Construction and extraction

3.9 2.2* 22.40 21.09* -6

Installation, maintenance, and repair

3.9 3.7 21.74 20.69* -5

Production

6.6 8.0* 17.06 16.62 -3

Transportation and material moving

6.8 6.5 16.57 15.37* -7

Footnotes:
(1) A positive percent difference measures how much the mean wage in Dayton is above the national mean wage, while a negative difference reflects a lower wage.
* The percent share of employment or mean hourly wage for this area is significantly different from the national average of all areas at the 90-percent confidence level.
 

One occupational group—healthcare practitioners and technical—was chosen to illustrate the diversity of data available for any of the 22 major occupational categories. Dayton had 27,690 jobs in healthcare practitioners and technical, accounting for 7.5 percent of local area employment, significantly higher than the 5.8-percent share nationally. The average hourly wage for this occupational group locally was $34.87, compared to the national wage of $36.54.

Some of the largest detailed occupations within the healthcare practitioners and technical group included registered nurses (10,210), licensed practical and licensed vocational nurses (2,870), and pharmacy technicians (1,290). Among the higher paying jobs were internists, general; and family and general practitioners, with mean hourly wages of $101.36 and $93.41, respectively. At the lower end of the wage scale were emergency medical technicians and paramedics ($13.03) and veterinary technologists and technicians ($13.33). (Detailed occupational data for healthcare practitioners and technical are presented in table 1; for a complete listing of detailed occupations available go to www.bls.gov/oes/2014/may/oes_19380.htm .)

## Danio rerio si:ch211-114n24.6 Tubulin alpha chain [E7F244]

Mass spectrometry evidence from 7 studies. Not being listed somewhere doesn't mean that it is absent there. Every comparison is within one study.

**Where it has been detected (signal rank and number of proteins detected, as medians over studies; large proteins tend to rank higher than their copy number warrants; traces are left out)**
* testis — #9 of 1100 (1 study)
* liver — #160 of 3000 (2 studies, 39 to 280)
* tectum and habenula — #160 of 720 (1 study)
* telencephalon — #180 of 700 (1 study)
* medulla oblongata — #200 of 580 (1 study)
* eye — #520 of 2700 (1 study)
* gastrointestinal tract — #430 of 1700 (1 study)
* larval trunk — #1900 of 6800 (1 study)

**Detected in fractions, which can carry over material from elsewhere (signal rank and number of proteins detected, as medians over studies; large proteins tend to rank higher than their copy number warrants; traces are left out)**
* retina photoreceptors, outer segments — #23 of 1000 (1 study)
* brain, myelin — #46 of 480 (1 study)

Location quotients allow us to explore the occupational make-up of a metropolitan area by comparing the composition of jobs in an area relative to the national average. (See table 1.) For example, a location quotient of 2.0 indicates that an occupation accounts for twice the share of employment in the area than it does nationally. In the Dayton Metropolitan Statistical Area, above-average concentrations of employment were found in some of the occupations within the healthcare practitioners and technical group. For instance, nurse anesthetists were employed at 2.5 times the national rate in Dayton, and family and general practitioners, at 1.8 times the U.S. average. On the other hand, surgical technologists had a location quotient of 1.0 in Dayton, indicating that this particular occupation’s local and national employment shares were similar.